## Algorithm

In C#, operator precedence determines the order in which operators are evaluated in an expression, and associativity defines the order in which operators of the same precedence are evaluated. Here is a summary of the operator precedence and associativity in C#:

Operator Precedence (from highest to lowest):

1. Postfix operators: `x++`, `x--`
2. Unary operators: `+x`, `-x`, `!x`, `~x`, `++x`, `--x`, `(T)x`, `await`, `sizeof`, `typeof`, `checked`, `unchecked`
3. Multiplicative operators: `*`, `/`, `%`
4. Additive operators: `+`, `-`
5. Shift operators: `<<`, `>>`
6. Relational and type testing operators: `<`, `>`, `<=`, `>=`, `is`, `as`
7. Equality operators: `==`, `!=`
8. Logical AND operator: `&&`
9. Logical OR operator: `||`
10. Null-coalescing operator: `??`
11. Conditional operator: `? :`
12. Assignment operators: `=`, `+=`, `-=`, `*=`, `/=`, `%=` etc.
13. Lambda operator: `=>`

Associativity:

• Most binary operators are left-associative, meaning they are evaluated from left to right. For example, `x + y + z` is equivalent to `(x + y) + z`.
• The assignment operators (`=`, `+=`, `-=` etc.) are right-associative, meaning they are evaluated from right to left. For example, `x = y = z` is equivalent to `x = (y = z)`.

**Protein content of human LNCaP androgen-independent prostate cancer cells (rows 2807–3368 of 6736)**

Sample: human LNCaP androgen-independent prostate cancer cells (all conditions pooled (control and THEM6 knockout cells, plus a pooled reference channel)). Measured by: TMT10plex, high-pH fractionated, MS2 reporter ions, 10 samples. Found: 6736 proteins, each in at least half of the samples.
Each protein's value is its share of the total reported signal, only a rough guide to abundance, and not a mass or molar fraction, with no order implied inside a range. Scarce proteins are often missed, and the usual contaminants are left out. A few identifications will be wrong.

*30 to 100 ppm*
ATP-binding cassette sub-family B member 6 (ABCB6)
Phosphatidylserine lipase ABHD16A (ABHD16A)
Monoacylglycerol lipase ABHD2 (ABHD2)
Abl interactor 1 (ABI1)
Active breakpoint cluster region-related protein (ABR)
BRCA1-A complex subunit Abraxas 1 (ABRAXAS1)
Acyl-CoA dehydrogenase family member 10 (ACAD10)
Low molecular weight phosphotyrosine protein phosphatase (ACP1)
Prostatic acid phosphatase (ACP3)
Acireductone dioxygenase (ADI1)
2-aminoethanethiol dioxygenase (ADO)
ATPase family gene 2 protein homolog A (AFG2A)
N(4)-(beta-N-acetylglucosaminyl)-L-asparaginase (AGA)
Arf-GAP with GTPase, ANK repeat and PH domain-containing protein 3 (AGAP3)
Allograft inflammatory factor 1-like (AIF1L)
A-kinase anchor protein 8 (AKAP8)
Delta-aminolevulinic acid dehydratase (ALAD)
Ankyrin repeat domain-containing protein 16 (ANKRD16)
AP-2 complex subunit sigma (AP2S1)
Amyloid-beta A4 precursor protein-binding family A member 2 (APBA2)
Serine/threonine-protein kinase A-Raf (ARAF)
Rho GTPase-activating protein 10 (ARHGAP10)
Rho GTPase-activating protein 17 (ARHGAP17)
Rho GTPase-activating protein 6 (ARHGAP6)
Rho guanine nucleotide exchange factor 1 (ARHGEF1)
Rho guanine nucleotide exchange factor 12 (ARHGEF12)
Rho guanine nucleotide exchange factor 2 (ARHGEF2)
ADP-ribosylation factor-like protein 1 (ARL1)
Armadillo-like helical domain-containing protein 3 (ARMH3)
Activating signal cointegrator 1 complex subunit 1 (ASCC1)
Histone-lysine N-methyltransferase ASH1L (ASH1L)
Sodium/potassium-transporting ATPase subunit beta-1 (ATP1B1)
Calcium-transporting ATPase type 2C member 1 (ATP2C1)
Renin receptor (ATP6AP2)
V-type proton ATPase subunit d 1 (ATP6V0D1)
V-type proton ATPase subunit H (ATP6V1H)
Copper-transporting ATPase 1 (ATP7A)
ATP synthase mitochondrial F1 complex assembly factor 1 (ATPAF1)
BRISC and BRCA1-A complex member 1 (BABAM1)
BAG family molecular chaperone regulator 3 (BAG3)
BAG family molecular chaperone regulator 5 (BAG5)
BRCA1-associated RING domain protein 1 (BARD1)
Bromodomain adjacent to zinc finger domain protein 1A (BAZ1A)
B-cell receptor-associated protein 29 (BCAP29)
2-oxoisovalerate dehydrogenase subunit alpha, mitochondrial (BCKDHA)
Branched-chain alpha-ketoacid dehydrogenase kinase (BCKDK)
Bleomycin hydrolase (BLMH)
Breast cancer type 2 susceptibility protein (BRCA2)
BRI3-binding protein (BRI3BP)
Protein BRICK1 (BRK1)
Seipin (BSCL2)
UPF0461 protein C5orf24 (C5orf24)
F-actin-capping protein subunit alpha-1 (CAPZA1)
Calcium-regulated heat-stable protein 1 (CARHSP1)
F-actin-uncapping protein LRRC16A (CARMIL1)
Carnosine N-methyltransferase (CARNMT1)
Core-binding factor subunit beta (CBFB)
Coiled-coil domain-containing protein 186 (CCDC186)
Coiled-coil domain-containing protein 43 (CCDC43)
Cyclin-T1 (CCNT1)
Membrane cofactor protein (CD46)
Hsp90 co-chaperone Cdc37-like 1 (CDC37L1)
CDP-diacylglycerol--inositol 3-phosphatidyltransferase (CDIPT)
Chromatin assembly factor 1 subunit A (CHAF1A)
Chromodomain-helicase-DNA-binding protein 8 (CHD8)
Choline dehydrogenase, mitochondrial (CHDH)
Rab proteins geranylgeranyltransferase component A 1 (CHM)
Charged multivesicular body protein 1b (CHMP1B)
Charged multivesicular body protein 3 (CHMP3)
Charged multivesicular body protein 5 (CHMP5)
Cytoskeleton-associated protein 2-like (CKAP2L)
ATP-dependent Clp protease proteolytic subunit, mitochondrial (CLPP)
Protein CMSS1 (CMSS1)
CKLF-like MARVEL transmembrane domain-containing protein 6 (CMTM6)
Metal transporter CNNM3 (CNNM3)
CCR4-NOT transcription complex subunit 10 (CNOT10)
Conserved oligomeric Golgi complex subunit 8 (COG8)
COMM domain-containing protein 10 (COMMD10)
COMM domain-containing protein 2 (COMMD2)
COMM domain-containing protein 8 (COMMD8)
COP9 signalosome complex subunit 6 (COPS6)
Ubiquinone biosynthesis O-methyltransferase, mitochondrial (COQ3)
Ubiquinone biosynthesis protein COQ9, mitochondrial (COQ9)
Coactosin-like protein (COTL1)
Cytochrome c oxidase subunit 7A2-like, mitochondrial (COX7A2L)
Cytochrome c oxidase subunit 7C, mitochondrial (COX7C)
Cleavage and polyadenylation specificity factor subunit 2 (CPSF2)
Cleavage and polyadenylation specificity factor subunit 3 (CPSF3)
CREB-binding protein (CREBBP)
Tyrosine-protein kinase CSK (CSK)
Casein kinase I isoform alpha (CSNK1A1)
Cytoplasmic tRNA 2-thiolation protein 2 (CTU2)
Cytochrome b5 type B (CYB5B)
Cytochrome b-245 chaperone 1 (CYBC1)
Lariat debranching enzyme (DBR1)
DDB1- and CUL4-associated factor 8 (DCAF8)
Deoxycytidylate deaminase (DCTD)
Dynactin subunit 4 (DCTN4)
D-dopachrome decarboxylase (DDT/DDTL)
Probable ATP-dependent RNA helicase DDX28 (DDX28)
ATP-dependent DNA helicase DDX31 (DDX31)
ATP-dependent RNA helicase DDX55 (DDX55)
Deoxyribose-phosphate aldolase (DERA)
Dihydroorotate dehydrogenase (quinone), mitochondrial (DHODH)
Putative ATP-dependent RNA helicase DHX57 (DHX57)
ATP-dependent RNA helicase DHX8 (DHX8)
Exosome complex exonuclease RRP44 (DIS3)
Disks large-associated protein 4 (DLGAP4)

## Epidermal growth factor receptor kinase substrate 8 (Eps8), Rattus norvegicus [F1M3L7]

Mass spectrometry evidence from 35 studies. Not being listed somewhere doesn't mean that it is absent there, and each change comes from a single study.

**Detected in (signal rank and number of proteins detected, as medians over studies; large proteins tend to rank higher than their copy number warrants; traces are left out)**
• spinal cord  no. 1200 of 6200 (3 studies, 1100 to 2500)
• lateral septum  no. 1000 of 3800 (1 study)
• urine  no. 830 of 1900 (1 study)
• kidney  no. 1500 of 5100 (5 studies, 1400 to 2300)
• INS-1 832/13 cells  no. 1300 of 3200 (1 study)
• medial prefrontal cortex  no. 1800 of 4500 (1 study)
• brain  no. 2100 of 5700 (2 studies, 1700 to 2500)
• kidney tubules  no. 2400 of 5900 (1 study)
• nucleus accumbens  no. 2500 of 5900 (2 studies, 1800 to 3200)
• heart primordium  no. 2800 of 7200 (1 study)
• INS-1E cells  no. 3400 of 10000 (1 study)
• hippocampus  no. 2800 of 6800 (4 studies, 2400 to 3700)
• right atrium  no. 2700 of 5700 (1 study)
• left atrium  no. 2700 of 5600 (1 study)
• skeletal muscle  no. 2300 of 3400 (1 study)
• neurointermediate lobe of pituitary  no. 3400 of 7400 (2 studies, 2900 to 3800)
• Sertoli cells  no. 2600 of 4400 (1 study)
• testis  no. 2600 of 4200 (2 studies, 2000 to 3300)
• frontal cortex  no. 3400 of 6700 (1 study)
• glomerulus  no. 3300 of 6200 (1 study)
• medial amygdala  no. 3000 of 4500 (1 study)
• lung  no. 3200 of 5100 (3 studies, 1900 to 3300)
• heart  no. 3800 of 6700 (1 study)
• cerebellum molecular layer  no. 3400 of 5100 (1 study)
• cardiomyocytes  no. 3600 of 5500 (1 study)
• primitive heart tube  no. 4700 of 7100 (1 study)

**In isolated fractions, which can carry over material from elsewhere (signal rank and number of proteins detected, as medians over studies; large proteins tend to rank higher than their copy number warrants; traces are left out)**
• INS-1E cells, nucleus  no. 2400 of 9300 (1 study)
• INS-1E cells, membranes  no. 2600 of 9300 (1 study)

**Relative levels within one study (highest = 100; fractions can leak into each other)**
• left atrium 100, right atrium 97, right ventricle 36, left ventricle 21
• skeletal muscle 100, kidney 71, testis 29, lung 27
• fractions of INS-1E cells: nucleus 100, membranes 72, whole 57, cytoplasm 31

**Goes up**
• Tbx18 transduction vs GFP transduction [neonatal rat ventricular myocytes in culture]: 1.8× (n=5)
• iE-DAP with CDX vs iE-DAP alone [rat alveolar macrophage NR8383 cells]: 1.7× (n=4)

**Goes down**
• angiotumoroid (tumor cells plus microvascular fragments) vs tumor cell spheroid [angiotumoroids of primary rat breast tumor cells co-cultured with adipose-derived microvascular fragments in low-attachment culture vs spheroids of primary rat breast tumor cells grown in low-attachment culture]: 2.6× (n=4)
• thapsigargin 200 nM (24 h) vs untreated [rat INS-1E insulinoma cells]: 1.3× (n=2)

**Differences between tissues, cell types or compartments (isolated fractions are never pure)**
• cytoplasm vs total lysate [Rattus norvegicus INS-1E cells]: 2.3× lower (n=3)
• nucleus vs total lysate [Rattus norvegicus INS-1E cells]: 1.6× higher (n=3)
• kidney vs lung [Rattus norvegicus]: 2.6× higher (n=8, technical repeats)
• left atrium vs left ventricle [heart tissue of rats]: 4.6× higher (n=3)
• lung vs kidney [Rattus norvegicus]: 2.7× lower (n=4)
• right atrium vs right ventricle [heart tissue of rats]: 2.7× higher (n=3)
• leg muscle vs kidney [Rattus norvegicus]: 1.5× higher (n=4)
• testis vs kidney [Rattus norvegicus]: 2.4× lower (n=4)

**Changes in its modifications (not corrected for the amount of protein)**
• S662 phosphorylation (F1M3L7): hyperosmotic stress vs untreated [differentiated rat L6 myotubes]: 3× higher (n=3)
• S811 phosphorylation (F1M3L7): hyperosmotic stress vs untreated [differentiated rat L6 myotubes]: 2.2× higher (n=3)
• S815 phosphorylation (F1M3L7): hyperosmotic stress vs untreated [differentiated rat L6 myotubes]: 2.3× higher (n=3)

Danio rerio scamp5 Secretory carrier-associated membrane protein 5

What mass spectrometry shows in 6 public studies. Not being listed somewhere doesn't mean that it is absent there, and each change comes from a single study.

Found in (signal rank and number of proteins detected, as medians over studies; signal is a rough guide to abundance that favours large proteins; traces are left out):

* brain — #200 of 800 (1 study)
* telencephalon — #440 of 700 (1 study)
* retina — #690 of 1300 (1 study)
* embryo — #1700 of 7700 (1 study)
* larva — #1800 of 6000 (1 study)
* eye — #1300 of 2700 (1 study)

It's important to be aware of operator precedence and associativity to avoid unexpected behavior in your code. You can use parentheses to explicitly specify the order of evaluation when needed.

## Code Examples

### #1 Operator Precedence in C# Programming

```Code - C# Programming```

``````using System;

namespace Operator
{
class OperatorPrecedence
{
public static void Main(string[] args)
{
int result1;
int a = 5, b = 6, c = 4;
result1 = --a * b - ++c;
Console.WriteLine(result1);

bool result2;
result2 = b >= c + a;
Console.WriteLine(result2);
}
}
}``````
Copy The Code &

Output

cmd
19
False

### #2 Associativity of Operators in C# Programming

```Code - C# Programming```

``````using System;

namespace Operator
{
class OperatorPrecedence
{
public static void Main(string[] args)
{
int a = 5, b = 6, c = 3;
int result = a * b / c;
Console.WriteLine(result);

a = b = c;
Console.WriteLine("a = {0}, b = {1}, c = {2}", a, b, c);
}
}
}``````
Copy The Code &

Output

cmd
10
a = 3, b = 3, c = 3